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Remembering Aspics

Remembering Aspics

Old 09-06-2020, 08:19 AM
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Aspics are those cold, molded concoctions, usually made with gelatin. They were extremely popular during the 1920s and 30s and considered an upscale dish. I have a few, very, old cookbooks which show off lots of aspic recipes. It's so darn hot here, I'm thinking of making one today, just to keep the kitchen cool. Anyone have any aspic recipes?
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Old 09-06-2020, 08:47 AM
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No recipes, but we live near the locally famous Colonnade restaurant in Atlanta and tomato aspic is on their menu. We all got it once to share. Here is an article from 2016 about it. I couldn't find a recipe.https://www.atlantamagazine.com/dini...-tomato-aspic/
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Old 09-06-2020, 11:02 AM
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As I've gotten older I've learned to appreciate things like molded (savory) jello salads and aspics and such things.

I haven't actually opened up a cookbook in decades, but I'll check out a couple of my favorite cookbooks put out by Ladies Brigades or organizations full of potluck recipes and such. I know I have several good ones.

I have my mid-century modern appreciation and believe in Jello as an art form, if I can bring one to a party or potluck I do fancy molded but fruity/sweet ones. The type that serve 20, I like a single serving so happy for parties but too much of a good thing without one.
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Old 09-06-2020, 11:47 AM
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Originally Posted by Stitchnripper View Post
No recipes, but we live near the locally famous Colonnade restaurant in Atlanta and tomato aspic is on their menu. We all got it once to share. Here is an article from 2016 about it. I couldn't find a recipe.https://www.atlantamagazine.com/dini...-tomato-aspic/
Oh yeah...that's the stuff I'm talking about. Too bad that they didn't give out the recipe in that article.

I have a very old, The Boston School of Cooking Cookbook, by Fanny Merritt Farmer, dated 1911. It was my great, great aunt's cookbook. She was a professional cook for a very, wealthy family in Pasadena. It's been passed down to me and I used to use it frequently, but now it's so fragile that I'm worried the pages will crumble when I open it. It has lots of aspics in it. Here's a pic of a similar book like mine online.
Attached Thumbnails boston-school.jpg  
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Old 09-06-2020, 11:52 AM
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Although, I've gone off my mostly vegan diet since the beginning of the pandemic, (can no longer find many of the ingredients at the grocery store,) I don't have gelatin handy. I may try an aspic using agar agar instead. I wonder if you can use pectin?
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Old 09-06-2020, 12:04 PM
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Originally Posted by tropit View Post
Although, I've gone off my mostly vegan diet since the beginning of the pandemic, (can no longer find many of the ingredients at the grocery store,) I don't have gelatin handy. I may try an aspic using agar agar instead. I wonder if you can use pectin?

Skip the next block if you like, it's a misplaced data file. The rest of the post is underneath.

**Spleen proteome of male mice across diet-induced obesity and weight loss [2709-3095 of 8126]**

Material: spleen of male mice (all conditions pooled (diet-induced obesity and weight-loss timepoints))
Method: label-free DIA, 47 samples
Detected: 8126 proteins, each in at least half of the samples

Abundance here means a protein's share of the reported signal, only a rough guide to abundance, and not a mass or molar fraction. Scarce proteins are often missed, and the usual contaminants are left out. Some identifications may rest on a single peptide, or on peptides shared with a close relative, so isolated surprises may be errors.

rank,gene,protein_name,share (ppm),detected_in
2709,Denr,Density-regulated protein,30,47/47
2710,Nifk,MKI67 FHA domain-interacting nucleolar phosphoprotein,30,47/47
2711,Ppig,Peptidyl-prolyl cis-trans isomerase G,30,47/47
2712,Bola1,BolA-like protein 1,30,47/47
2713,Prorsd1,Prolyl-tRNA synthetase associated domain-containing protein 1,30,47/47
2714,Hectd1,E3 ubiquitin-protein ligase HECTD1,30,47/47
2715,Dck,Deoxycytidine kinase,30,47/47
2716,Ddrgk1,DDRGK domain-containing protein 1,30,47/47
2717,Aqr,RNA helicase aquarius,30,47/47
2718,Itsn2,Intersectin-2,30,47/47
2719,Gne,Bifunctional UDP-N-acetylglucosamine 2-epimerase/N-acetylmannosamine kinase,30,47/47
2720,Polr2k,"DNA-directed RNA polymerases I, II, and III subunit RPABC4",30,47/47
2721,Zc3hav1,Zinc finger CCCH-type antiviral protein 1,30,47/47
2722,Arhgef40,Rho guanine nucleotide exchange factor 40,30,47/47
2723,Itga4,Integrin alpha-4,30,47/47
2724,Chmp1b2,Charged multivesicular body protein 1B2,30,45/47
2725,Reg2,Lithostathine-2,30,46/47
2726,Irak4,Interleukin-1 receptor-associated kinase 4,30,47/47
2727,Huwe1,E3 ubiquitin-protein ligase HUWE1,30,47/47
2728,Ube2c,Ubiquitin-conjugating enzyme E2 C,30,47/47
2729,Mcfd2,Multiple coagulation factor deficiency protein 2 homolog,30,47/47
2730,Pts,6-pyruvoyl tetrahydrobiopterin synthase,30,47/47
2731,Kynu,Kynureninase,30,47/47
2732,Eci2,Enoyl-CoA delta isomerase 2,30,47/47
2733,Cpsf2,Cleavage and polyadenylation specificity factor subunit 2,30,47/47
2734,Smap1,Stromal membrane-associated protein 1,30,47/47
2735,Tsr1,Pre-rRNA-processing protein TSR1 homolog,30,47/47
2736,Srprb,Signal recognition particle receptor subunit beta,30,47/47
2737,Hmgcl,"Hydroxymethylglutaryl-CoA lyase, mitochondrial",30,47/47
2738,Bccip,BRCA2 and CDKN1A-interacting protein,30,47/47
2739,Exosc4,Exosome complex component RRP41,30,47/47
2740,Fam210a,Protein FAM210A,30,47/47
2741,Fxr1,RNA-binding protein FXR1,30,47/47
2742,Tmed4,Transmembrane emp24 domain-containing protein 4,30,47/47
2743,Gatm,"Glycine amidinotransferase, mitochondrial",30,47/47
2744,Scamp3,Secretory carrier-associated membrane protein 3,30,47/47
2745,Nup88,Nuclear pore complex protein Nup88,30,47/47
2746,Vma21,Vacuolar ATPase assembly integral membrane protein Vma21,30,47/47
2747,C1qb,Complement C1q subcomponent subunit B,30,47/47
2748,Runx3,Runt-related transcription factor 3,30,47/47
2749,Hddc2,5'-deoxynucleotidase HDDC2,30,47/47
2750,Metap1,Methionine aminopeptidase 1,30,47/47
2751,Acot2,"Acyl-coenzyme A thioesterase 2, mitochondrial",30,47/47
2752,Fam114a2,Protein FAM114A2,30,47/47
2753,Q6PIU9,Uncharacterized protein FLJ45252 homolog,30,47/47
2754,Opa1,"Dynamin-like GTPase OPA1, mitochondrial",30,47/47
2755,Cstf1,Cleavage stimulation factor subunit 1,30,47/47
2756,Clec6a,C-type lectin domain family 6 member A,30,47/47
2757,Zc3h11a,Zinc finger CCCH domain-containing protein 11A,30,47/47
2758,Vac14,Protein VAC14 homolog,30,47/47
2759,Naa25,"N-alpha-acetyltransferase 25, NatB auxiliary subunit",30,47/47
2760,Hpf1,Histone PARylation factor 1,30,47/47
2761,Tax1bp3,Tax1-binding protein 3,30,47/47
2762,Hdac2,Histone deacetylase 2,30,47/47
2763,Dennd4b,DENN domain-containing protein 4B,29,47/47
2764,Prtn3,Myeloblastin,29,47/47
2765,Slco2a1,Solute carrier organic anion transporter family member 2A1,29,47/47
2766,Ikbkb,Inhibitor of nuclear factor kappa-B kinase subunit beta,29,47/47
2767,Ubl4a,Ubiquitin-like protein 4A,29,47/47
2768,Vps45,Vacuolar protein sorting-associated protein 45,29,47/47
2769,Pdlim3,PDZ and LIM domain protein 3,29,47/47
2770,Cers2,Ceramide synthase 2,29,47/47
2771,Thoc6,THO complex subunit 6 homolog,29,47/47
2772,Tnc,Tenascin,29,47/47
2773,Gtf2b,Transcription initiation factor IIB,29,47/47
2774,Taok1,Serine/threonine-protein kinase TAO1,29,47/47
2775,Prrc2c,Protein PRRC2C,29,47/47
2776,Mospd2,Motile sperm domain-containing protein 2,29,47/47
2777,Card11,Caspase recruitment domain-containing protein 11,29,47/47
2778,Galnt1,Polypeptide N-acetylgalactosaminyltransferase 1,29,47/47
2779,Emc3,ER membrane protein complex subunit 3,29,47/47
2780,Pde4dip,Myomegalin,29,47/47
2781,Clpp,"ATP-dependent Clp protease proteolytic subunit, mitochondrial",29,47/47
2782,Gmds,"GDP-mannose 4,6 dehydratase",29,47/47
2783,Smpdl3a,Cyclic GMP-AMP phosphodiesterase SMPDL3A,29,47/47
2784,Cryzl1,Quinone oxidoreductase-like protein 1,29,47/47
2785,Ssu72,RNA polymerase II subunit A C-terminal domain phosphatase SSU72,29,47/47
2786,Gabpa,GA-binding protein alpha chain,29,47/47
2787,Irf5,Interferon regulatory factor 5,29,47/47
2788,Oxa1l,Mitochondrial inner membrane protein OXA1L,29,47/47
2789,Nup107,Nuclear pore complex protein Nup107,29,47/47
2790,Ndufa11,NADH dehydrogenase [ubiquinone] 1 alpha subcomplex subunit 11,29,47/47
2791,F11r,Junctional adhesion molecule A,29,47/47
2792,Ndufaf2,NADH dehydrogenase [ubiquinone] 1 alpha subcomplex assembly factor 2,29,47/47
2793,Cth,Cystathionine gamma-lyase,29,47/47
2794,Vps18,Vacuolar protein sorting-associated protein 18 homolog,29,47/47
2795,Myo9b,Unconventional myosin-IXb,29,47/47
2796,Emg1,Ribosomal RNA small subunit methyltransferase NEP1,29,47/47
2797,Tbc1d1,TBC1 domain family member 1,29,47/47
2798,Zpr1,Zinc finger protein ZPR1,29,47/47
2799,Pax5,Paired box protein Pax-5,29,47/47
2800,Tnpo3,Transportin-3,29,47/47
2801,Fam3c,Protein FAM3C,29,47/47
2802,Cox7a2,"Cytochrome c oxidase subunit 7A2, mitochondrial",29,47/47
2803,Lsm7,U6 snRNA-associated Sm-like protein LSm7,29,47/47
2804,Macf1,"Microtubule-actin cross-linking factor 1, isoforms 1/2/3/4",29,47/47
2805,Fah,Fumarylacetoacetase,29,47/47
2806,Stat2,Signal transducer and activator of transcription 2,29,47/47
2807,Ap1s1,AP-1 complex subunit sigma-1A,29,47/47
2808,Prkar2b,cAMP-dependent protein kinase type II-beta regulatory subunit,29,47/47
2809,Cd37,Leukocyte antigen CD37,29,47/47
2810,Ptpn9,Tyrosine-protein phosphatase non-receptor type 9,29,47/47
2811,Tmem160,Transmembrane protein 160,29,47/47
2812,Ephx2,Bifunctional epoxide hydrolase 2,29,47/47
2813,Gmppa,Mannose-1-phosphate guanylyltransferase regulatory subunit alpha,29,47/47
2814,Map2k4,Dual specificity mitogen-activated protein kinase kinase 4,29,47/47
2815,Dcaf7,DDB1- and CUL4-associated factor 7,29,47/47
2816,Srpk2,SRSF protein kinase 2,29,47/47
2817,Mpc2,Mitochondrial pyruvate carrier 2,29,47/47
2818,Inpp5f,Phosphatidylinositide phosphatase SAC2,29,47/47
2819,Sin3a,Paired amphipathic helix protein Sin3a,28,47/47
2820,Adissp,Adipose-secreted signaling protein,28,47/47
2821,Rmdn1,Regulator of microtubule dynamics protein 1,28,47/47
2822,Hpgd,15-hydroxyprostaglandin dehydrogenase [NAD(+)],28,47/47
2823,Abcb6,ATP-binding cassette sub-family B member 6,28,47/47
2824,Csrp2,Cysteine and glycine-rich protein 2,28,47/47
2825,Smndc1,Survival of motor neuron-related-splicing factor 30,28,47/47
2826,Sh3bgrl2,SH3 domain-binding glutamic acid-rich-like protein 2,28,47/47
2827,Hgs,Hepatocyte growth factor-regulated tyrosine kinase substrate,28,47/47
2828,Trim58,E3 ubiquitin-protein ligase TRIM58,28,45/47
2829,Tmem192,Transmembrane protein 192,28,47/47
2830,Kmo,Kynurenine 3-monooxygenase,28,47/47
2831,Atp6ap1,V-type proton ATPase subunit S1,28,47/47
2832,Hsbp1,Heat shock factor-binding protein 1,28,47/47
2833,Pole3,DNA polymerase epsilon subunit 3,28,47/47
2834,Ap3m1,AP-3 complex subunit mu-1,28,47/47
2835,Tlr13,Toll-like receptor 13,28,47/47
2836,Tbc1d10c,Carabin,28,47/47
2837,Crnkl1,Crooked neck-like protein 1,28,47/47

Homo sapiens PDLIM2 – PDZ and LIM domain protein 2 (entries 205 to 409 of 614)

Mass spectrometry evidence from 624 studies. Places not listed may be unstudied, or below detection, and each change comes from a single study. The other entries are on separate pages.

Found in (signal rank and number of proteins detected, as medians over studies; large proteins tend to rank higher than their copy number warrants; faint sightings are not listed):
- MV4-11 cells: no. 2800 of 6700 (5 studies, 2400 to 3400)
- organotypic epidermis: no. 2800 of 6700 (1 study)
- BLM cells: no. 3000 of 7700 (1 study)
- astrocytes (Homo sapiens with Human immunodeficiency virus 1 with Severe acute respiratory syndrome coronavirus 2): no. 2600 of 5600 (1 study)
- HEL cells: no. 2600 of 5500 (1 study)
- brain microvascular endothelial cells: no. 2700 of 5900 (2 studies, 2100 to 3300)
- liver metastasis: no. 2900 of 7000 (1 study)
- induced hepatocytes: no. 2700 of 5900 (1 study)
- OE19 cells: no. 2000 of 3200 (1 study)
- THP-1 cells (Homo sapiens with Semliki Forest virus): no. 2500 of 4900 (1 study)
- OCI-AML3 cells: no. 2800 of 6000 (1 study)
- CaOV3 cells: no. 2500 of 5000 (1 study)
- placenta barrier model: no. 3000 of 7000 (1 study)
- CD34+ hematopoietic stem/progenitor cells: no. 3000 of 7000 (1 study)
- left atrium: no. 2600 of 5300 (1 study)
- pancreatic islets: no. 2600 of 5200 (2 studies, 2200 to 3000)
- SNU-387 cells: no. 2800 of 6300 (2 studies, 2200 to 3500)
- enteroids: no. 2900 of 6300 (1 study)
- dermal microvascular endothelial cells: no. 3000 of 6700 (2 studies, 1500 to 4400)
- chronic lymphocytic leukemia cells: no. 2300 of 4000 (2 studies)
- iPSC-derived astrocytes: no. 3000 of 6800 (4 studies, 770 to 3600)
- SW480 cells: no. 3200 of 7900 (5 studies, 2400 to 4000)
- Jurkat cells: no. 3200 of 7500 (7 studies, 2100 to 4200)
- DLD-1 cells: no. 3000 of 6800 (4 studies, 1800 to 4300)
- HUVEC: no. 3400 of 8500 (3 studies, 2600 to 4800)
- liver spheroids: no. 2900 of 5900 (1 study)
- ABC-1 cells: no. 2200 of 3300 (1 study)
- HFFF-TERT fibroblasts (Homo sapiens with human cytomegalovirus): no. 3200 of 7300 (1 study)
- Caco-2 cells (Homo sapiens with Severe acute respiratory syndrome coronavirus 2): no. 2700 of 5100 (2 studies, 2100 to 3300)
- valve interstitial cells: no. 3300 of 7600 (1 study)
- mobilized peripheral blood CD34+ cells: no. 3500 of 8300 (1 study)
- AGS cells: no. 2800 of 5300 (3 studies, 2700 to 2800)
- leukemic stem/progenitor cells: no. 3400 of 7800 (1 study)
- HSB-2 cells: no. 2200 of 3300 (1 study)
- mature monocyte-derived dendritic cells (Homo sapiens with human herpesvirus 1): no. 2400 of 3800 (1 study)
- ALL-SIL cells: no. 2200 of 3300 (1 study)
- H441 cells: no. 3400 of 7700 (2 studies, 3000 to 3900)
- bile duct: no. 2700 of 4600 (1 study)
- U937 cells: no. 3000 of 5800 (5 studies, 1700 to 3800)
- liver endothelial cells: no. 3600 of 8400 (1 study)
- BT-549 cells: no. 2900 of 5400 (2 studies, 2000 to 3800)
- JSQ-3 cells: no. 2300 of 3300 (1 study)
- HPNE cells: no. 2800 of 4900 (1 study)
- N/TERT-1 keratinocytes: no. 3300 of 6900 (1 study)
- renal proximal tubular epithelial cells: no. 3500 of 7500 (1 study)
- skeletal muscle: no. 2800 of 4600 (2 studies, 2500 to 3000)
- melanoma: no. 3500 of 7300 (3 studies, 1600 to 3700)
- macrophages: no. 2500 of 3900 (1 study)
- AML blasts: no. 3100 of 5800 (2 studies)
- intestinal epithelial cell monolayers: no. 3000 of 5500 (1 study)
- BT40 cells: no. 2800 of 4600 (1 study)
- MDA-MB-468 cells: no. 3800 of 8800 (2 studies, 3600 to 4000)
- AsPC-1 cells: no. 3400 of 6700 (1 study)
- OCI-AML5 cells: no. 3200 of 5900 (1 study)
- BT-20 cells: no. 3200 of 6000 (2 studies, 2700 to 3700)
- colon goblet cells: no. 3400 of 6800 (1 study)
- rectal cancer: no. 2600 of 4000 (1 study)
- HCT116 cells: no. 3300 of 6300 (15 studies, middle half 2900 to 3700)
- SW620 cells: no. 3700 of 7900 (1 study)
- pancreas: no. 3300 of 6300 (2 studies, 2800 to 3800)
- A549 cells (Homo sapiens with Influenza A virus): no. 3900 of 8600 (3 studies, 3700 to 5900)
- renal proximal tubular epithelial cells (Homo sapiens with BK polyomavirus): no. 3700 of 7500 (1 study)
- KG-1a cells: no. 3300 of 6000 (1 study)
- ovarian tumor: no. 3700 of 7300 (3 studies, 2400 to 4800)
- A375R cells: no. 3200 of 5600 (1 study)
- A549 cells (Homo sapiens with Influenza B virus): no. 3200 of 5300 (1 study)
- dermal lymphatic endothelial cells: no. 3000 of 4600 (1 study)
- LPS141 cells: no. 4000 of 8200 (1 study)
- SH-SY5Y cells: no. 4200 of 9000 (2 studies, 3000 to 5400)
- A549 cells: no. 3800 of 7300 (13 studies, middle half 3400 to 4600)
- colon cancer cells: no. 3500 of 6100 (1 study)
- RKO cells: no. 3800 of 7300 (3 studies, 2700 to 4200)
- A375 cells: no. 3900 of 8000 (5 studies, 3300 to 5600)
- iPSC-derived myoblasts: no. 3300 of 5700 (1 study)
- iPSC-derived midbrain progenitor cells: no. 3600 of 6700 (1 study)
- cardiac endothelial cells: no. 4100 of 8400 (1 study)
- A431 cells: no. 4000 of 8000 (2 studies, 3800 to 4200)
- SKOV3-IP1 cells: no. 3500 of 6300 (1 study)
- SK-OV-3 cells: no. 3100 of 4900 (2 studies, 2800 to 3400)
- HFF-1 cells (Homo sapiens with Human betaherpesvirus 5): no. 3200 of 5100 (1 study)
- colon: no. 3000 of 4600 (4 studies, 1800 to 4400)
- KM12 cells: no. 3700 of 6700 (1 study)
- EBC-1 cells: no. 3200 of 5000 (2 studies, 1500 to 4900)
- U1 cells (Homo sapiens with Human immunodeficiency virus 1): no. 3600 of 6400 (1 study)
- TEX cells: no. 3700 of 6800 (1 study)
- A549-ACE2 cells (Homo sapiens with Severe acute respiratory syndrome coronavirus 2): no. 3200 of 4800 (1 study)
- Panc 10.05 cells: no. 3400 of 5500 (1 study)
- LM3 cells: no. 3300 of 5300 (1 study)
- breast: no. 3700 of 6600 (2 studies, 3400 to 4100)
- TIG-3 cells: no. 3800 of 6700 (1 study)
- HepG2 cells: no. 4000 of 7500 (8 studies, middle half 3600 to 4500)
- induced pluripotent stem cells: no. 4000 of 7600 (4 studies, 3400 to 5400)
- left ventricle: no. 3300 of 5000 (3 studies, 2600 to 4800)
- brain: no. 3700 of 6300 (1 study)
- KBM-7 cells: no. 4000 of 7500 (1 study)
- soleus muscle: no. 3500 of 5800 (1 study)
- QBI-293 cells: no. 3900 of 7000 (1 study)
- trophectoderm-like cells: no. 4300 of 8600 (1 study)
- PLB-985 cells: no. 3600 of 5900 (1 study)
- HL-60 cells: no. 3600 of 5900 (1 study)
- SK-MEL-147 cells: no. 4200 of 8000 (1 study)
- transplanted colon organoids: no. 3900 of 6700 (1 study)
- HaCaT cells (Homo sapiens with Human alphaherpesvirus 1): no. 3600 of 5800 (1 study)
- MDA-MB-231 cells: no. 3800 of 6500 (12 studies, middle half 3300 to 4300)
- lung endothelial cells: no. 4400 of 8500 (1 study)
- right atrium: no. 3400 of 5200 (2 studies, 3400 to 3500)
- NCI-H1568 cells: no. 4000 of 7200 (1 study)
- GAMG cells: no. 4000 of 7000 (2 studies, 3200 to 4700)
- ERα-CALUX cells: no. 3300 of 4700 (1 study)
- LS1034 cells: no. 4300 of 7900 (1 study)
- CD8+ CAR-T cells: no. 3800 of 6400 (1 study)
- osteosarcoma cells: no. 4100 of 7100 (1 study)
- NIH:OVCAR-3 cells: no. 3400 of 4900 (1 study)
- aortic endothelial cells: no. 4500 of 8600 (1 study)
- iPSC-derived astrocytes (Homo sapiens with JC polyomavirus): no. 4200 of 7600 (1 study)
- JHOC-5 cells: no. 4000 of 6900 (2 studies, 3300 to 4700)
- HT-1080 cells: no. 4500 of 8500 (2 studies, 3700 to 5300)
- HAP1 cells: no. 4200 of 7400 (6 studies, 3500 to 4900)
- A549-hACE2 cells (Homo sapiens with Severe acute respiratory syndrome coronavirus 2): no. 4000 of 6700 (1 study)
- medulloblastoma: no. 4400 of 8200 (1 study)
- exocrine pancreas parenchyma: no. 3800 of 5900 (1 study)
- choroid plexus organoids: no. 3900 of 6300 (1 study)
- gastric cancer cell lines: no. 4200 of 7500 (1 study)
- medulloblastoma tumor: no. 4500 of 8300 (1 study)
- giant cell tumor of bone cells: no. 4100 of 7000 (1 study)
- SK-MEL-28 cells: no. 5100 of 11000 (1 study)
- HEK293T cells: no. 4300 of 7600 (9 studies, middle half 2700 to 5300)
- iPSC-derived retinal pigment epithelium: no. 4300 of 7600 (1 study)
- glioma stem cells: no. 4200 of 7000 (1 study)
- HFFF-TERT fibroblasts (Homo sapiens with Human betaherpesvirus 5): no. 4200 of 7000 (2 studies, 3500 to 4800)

fun cookbook. Do you find that the older cookbooks have just basic recipes and the much much older ones are just lacking in amounts, directions etc?

i guess you could google about substitutes for gelatin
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Old 09-06-2020, 12:43 PM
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Guess what! I found a recipe using pectin!!! It is from my favorite pectin maker too, Pomona's Universal Pectin. I think that I even have all of the ingredients. It's too late today to get it done, but I may start it tonight and have it ready for tomorrow. Fun!
https://pomonapectin.com/tomato-shrimp-aspic/

Alyce, this old cookbook has always fascinated me. It had (to me anyway) very unusual recipes such as calf's brains, scrambled eggs with sweetbreads and lettuce sandwiches, things that we really don't eat anymore. It tells you how to put out a ten course dinner and which silver, flatware piece goes with which dish. Think "Titanic Dining." It's really fun to look at and cook with.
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Old 09-06-2020, 02:03 PM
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Those old cookbooks are so fun. I have a Good Housekeeping one from around 1965. Other than the basics it isnít much good. Turkeys for example have changed and donít take as long to cook. But I like browsing through anyway. Glad you can use pectin! Let us know how it turns out.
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Old 09-07-2020, 04:02 AM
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I love old cookbooks but I can't say I am craving an aspic or any non-sweet molded dish. I don't even like when they put vegetables in Jello and call it a salad.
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Old 09-07-2020, 08:15 AM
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Originally Posted by Stitchnripper View Post
Those old cookbooks are so fun. I have a Good Housekeeping one from around 1965. Other than the basics it isnít much good. Turkeys for example have changed and donít take as long to cook. But I like browsing through anyway. Glad you can use pectin! Let us know how it turns out.
To me, an "old" cookbook has to be from "before gas and electric stoves" !!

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